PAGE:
The deputy ombudsman ruled on a number of complaints on Friday.
Parliamentary Deputy Ombudsman Maija Sakslin Strongly criticizes the Department of Health and Welfare and the Ministry of Social Affairs and Health for forcing in the spring 65-69-year-olds to take the coronavirus vaccine from the pharmaceutical company Astra Zeneca in many municipalities, despite new information about the vaccine’s possible harm.
In his ruling on Friday, the Deputy Ombudsman finds that the Department of Health and Welfare violated the Constitution, the prohibition of discrimination and the Patients’ Act. At no point did the institution assess legal issues from the perspective of the Equality Act, patient self-determination and non-discrimination.
“With regard to equality and non-discrimination, I believe that people between the ages of 65 and 69 have been treated less favorably on the basis of their age than people in other age groups when it comes to coroner vaccinations.”
At the end of March, the National Institute for Health and Welfare instructed municipalities to give Astra Zeneca a vaccine to people aged 65 to 69, even though it was less effective than other vaccines and had severe blood clotting problems. It was no longer recommended to give the vaccine to others at that time.
According to the Equality Act, discrimination is direct if someone is treated less favorably on the basis of a personal reason than someone else has been, is or would be treated in a comparable situation.
Deputy Ombudsman According to Sakslin, the Department of Health and Welfare’s release in March was misleading and incomplete. As a result, many municipalities complied with it as if it had been a decision or regulation binding on municipalities.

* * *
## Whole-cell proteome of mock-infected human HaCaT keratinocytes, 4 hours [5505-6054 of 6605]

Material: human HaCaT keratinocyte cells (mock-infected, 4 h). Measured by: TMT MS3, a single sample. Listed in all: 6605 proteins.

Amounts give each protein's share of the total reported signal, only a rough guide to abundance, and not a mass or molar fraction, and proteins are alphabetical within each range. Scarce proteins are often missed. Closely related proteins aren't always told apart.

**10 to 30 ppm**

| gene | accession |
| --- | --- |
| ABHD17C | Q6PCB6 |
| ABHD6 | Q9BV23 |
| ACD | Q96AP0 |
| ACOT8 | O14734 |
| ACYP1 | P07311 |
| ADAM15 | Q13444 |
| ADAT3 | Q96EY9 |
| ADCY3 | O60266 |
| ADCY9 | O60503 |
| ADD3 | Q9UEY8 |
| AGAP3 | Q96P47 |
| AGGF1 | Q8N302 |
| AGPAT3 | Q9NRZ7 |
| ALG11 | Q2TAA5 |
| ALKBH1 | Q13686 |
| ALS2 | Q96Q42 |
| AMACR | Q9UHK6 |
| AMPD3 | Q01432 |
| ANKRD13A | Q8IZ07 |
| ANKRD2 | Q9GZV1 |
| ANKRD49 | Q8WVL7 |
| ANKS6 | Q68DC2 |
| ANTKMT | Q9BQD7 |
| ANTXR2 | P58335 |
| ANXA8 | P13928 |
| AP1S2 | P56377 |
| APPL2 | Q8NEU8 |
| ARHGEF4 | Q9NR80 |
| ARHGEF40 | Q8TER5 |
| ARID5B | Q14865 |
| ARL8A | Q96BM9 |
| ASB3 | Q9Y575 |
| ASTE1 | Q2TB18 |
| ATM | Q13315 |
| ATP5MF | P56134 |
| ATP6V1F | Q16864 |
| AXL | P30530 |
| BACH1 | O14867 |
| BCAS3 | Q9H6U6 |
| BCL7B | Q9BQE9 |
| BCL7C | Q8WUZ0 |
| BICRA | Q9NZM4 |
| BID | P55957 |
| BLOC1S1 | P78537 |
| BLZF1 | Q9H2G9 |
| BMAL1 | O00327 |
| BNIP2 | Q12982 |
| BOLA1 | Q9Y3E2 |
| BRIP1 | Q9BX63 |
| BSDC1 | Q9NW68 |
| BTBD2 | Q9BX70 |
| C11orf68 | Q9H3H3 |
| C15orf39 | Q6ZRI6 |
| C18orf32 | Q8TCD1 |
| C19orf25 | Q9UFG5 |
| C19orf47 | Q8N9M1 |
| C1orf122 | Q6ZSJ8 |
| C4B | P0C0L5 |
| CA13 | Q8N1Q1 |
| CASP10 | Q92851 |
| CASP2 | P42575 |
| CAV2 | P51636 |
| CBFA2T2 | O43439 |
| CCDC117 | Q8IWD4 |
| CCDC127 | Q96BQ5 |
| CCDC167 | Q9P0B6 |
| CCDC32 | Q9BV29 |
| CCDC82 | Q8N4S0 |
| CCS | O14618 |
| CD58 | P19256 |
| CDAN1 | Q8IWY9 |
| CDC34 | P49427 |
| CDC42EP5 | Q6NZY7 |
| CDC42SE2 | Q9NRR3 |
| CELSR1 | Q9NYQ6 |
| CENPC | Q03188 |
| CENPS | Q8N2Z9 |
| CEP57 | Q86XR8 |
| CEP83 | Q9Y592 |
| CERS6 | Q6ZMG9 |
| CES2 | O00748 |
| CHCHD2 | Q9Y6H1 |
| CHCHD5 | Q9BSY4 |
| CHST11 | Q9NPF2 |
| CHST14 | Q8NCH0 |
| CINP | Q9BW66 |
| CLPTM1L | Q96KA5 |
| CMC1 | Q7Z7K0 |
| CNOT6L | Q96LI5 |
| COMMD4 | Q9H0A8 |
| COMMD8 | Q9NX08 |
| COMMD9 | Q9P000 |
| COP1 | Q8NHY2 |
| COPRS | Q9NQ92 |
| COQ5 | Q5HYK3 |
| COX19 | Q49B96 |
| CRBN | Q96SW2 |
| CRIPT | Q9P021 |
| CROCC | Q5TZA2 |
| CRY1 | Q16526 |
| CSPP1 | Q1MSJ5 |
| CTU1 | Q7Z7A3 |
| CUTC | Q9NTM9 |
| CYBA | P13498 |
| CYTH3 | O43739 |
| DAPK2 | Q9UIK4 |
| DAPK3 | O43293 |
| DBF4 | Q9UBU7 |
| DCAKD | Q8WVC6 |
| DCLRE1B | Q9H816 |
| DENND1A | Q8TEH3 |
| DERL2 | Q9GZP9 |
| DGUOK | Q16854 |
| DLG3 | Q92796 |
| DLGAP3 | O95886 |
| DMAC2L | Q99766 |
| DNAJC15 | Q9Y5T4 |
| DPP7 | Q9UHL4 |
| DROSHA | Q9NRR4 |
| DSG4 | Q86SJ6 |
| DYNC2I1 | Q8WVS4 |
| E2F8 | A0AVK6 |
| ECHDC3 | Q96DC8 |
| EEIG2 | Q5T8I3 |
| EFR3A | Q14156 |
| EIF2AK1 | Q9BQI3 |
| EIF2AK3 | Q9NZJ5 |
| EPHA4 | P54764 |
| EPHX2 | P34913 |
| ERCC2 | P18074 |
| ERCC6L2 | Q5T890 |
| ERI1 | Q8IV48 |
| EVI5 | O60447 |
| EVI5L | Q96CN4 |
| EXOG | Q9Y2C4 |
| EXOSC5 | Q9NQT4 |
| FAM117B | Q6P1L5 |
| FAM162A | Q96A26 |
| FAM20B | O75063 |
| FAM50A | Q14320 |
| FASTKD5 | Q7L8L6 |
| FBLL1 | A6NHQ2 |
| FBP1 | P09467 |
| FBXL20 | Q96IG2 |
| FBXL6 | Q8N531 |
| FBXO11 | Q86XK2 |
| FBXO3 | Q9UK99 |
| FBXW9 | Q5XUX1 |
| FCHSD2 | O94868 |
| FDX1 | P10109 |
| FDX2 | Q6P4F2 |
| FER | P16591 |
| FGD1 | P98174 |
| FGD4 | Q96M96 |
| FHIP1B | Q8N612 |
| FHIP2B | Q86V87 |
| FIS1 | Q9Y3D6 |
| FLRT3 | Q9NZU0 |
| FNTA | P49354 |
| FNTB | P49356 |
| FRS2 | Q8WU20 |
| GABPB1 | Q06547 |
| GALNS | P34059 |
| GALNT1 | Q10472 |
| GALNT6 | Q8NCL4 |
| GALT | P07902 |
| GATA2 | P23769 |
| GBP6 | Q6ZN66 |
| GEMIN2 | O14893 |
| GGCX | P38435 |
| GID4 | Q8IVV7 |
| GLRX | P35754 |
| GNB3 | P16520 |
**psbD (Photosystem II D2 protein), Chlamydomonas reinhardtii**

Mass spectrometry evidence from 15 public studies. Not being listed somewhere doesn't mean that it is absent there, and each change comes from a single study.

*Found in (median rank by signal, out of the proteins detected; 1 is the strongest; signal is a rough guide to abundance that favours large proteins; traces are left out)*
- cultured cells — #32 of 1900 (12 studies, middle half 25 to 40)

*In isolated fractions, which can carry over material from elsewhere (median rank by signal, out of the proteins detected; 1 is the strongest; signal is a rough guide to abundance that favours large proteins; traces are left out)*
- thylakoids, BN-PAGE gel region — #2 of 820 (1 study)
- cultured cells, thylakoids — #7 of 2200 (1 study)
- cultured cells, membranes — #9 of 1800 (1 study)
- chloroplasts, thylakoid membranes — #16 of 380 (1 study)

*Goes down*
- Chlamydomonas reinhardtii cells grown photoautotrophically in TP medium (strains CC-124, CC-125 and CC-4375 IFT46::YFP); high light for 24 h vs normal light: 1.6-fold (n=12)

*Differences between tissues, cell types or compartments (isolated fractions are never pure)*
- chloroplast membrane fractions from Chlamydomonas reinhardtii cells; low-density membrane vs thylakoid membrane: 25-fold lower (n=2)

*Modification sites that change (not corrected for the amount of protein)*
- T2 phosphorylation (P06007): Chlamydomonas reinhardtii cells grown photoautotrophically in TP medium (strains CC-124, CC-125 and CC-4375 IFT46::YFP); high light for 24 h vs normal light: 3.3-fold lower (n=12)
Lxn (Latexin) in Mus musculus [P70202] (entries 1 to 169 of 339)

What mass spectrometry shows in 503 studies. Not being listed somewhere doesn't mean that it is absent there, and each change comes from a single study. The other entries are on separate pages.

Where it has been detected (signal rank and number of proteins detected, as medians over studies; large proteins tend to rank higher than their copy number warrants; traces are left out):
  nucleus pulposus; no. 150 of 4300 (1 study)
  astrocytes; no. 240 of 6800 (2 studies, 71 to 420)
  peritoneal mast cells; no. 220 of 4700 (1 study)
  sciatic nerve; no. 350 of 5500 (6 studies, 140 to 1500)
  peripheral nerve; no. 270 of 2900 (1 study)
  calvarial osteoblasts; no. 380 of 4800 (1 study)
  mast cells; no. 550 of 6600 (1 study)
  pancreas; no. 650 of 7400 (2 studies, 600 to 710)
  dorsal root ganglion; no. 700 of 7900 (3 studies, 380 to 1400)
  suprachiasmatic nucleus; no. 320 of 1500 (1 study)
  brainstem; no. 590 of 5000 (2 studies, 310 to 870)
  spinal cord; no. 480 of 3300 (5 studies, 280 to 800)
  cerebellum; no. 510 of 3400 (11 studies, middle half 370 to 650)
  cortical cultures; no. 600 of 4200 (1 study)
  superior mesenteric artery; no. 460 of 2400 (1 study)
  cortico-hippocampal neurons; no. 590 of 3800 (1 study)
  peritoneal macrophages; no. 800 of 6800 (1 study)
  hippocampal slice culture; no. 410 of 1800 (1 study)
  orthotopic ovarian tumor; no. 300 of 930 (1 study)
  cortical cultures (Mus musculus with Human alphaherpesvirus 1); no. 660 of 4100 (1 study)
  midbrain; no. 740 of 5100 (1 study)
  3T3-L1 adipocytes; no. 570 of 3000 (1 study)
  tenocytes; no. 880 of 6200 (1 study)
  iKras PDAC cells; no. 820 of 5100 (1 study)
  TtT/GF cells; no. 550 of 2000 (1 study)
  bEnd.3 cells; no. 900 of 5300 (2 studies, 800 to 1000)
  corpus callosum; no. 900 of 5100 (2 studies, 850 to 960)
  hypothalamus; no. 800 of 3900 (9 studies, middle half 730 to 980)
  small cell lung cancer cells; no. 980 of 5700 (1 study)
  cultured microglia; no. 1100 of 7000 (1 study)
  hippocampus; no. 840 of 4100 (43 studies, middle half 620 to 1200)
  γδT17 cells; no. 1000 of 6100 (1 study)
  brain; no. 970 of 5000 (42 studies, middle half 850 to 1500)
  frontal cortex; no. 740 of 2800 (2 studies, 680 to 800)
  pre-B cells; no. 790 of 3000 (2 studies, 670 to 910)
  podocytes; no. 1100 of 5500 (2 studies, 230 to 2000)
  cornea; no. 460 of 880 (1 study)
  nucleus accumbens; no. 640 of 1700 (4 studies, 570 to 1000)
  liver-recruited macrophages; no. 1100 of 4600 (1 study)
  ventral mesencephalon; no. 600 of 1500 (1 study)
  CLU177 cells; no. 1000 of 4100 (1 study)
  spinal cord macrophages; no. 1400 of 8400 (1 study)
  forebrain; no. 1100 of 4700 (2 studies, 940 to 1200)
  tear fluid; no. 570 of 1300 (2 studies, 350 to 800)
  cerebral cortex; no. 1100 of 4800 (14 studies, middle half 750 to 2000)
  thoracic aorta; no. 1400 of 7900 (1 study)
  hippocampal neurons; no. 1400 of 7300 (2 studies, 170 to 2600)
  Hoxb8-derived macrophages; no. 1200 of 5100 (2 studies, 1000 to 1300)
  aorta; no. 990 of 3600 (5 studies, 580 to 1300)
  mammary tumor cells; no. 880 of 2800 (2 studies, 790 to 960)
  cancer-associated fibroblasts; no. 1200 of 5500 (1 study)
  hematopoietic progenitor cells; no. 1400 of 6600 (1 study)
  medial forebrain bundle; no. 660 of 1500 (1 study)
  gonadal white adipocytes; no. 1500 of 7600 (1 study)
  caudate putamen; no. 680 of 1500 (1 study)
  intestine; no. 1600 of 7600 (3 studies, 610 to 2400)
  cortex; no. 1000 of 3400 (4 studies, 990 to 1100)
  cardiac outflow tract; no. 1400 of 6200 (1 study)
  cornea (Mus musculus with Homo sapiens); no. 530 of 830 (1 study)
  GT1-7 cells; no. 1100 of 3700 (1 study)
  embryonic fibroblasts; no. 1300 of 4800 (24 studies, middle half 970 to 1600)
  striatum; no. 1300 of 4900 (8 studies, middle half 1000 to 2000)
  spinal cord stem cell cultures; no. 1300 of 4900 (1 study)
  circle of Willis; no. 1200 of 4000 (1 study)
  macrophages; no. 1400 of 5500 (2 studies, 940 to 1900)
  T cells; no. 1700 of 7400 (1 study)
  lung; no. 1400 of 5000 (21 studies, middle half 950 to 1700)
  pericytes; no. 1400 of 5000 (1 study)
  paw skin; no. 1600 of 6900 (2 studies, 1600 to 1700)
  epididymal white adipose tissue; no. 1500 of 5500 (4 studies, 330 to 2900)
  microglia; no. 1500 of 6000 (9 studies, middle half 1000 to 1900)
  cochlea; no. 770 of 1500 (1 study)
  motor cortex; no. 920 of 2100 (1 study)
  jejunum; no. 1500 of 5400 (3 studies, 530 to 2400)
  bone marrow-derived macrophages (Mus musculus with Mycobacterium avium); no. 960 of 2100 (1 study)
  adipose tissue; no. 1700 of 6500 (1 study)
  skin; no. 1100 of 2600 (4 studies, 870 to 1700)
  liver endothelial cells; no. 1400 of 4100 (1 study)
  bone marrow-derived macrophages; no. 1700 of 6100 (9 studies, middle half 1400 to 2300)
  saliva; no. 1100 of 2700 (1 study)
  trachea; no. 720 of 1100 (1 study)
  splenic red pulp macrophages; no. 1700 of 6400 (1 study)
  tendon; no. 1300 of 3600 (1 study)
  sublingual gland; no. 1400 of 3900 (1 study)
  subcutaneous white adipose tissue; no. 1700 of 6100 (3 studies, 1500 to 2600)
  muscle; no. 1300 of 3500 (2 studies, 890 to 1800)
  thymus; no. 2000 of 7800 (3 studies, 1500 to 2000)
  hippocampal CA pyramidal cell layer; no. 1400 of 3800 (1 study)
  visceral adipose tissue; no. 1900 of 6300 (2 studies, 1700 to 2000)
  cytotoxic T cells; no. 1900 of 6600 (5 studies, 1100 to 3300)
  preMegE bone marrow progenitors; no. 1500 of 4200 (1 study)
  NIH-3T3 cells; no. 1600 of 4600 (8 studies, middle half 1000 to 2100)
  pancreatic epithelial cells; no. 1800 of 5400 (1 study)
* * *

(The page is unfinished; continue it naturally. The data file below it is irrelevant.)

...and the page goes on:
According to the Constitution, the exercise of public power must be based on law. In addition, all public activities must strictly comply with the law.
In other words, the guidelines of the National Institute for Health and Welfare (THL) are not binding on municipalities, but should have been based on the law in force when deciding on vaccinations.
“A bulletin published by THL led several municipalities – including the four largest cities in our country – to refuse to vaccinate people aged 65-69 with a non-Astra Zeneca corona vaccine,” says the deputy ombudsman.
Deputy Ombudsman Sakslin also considers that the municipalities responsible for vaccinations have acted incorrectly. In addition, the Department of Health and Welfare violated the patients ’right to self-determination provided for in the Patients Act.
Self-determination means that the patient must be cared for in agreement with him or her. If a patient refuses a particular treatment or procedure, he or she should, as far as possible, be treated in agreement with him or her in another medically acceptable manner.
To the Ministry of Social Affairs and Health Deputy Attorney Sakslin made the remark because the ministry neglected its duty to ensure that the Department of Health and Welfare complied with the Constitution in its instructions.
“STM: n [sosiaali- ja terveysministeriö] the procedure in the case referred to in this decision is particularly reprehensible because STM, even after repeated allegations from the Supreme Legislature, has not taken steps to ensure that it and its subsidiary [Terveyden ja hyvinvoinnin laitos] the activity meets the requirements of legality and legal nature provided for in Article 2 (3) of the Constitution. ”
The requirement of borrowing and legal affiliation means precisely that the exercise of public power must be based on the law and that all public activities must strictly comply with the law.
Read more: Ombudsman receives dozens of complaints about vaccinations – especially recent complaints from people over 65 about Astra Zeneca